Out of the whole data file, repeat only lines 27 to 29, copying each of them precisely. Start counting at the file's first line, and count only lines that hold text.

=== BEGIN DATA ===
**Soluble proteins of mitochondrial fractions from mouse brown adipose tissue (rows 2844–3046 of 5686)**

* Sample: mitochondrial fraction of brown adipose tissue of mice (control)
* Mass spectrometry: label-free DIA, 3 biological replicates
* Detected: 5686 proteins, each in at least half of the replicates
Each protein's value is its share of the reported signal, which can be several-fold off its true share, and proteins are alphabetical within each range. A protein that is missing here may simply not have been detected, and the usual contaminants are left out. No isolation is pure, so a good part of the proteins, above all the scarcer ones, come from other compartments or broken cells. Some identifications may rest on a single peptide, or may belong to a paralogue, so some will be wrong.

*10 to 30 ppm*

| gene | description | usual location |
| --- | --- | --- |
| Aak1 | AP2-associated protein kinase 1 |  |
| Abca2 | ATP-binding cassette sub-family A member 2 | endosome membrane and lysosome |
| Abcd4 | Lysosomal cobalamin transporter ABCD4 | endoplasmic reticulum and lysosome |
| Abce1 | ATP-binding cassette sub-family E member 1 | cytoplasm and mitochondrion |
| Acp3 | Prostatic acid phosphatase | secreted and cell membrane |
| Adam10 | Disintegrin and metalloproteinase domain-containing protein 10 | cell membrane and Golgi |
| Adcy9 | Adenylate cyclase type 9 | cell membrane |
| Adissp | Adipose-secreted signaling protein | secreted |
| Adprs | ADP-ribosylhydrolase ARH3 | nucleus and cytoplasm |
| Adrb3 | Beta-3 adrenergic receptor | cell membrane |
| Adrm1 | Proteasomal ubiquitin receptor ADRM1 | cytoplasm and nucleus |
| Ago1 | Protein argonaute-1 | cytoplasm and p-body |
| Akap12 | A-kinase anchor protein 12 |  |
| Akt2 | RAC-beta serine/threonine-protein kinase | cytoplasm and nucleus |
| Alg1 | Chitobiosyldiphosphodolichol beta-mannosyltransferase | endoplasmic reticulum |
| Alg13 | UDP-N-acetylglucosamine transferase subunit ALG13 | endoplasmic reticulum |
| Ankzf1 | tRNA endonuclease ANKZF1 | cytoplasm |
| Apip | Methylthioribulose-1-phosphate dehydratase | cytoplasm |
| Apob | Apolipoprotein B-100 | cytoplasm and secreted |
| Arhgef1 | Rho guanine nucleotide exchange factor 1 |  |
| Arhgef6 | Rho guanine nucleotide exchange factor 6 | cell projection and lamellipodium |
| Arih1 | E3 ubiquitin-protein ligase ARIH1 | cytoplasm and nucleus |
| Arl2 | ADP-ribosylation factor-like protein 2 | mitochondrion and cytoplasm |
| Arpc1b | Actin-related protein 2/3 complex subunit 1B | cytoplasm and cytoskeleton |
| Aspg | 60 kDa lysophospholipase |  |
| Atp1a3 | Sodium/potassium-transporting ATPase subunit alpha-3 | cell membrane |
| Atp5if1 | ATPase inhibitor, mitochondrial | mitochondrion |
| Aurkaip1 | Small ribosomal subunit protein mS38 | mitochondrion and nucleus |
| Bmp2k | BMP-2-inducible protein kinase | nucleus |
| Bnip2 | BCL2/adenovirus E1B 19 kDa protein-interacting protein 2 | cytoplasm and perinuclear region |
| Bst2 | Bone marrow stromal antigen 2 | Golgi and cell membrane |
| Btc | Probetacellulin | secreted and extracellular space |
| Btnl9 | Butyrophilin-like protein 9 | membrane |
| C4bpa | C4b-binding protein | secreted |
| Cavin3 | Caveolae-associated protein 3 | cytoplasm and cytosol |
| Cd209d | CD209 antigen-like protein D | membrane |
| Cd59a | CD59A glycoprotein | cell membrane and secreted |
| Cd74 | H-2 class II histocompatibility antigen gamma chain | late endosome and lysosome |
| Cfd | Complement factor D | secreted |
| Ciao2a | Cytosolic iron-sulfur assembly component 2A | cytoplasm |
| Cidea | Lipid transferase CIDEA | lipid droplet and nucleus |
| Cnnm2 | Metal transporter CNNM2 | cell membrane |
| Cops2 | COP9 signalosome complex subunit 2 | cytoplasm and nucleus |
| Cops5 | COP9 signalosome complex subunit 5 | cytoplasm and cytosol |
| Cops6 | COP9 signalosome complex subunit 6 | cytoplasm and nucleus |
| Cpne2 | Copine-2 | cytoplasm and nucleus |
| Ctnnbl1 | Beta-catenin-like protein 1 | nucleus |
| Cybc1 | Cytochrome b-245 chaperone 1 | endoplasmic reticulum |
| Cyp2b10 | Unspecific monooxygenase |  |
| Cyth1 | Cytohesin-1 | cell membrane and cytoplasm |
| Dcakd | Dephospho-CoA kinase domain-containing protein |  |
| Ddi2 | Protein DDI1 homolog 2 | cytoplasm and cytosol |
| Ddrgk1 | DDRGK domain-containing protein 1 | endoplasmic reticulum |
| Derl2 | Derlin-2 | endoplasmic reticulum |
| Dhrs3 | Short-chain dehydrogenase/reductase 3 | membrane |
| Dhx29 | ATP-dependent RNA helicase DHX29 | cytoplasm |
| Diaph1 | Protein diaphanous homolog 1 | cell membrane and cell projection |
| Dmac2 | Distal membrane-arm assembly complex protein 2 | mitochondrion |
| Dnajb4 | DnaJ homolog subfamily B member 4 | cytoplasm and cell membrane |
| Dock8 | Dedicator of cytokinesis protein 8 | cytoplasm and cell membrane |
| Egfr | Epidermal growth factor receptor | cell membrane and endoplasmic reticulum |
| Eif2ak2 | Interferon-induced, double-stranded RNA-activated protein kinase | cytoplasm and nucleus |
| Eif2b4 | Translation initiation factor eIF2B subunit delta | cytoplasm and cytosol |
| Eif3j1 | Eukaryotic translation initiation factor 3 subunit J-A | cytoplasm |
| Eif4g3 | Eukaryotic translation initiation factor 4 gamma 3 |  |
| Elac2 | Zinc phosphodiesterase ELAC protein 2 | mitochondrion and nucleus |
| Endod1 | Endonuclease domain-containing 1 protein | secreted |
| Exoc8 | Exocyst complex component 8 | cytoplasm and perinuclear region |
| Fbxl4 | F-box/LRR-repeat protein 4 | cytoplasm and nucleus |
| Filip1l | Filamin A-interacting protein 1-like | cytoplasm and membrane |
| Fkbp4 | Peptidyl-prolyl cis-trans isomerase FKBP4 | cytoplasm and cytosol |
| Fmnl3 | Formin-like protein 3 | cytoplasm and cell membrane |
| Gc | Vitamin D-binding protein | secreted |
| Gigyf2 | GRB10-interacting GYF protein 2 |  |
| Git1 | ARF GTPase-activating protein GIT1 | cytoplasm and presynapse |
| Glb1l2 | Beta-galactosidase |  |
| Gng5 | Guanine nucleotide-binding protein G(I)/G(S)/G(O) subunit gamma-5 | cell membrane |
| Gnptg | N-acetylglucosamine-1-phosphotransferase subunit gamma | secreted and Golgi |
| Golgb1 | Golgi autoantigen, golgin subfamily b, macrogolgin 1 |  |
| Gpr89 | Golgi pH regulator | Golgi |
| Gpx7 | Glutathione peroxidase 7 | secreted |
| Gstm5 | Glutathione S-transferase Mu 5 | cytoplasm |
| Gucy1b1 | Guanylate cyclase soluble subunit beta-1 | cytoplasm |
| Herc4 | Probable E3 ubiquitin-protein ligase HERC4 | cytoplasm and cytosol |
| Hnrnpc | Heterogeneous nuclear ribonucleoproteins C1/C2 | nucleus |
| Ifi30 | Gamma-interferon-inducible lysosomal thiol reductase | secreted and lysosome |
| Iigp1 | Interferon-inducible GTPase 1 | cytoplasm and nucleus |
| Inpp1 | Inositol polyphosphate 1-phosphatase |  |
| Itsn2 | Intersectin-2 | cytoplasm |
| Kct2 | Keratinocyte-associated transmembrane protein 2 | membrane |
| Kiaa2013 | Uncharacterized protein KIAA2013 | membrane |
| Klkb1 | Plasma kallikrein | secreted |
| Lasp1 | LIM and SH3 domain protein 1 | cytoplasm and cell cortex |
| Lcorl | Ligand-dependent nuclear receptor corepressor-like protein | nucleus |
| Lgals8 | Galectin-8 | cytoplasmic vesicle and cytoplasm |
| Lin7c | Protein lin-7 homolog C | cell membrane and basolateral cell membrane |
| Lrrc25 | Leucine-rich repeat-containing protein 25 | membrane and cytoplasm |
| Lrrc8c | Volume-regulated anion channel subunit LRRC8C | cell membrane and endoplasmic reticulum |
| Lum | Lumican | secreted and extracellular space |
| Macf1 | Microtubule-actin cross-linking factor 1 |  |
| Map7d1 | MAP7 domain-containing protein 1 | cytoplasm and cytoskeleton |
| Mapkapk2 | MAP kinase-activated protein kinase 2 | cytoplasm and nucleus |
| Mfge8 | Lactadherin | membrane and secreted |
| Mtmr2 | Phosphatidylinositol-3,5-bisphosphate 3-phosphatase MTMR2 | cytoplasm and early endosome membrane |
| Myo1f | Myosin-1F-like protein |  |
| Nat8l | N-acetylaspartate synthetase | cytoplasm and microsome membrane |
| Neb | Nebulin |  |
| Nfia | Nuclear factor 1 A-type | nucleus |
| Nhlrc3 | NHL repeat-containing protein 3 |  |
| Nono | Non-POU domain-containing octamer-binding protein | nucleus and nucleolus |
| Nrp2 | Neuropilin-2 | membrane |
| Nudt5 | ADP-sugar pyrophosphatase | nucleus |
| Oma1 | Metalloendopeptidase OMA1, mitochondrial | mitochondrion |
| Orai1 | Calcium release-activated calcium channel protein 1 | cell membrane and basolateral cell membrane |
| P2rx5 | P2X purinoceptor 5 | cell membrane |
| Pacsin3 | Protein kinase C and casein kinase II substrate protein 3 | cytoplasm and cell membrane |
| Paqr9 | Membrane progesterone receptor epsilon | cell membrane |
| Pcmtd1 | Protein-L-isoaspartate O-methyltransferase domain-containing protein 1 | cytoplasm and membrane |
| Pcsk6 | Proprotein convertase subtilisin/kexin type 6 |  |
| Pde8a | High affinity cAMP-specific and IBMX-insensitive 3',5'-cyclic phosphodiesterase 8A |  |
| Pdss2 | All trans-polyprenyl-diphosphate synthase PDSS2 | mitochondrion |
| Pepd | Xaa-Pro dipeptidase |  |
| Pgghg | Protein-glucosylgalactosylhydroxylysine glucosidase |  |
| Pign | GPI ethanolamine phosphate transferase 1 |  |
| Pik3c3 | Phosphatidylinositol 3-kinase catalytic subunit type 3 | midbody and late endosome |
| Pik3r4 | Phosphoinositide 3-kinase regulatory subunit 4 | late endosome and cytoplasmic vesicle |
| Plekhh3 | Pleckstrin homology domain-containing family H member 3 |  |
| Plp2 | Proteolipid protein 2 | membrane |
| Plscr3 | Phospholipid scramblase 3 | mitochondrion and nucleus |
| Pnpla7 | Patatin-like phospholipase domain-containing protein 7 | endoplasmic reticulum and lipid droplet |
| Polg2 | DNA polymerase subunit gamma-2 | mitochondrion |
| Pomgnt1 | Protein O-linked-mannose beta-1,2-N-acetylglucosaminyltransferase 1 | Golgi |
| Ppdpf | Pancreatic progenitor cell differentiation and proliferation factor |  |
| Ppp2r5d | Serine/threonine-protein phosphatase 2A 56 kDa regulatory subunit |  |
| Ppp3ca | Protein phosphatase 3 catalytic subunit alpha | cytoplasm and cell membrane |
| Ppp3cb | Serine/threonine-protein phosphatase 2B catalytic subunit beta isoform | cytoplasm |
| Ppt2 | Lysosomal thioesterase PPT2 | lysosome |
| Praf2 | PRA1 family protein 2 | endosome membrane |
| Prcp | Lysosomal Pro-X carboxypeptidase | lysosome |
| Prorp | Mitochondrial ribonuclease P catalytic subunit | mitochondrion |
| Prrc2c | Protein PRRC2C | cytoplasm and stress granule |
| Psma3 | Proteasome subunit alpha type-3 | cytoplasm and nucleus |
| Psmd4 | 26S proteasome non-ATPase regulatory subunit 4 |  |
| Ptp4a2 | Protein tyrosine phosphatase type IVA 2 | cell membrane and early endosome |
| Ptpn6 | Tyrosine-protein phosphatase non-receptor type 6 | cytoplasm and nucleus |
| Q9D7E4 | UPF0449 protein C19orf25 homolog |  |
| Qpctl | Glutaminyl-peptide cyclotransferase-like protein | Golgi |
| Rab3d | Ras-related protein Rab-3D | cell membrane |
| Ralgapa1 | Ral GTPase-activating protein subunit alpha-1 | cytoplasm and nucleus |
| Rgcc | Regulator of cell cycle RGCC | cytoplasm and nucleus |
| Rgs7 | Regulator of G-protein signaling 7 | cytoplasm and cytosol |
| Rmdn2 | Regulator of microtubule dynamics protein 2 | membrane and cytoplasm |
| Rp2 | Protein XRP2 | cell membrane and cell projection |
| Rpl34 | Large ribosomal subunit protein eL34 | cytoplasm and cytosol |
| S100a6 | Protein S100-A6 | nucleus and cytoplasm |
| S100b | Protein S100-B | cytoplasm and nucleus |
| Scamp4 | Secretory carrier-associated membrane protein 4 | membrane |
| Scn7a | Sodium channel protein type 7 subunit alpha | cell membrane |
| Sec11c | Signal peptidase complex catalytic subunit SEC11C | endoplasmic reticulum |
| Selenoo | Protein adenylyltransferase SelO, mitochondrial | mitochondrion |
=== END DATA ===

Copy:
| Apob | Apolipoprotein B-100 | cytoplasm and secreted |
| Arhgef1 | Rho guanine nucleotide exchange factor 1 |  |
| Arhgef6 | Rho guanine nucleotide exchange factor 6 | cell projection and lamellipodium |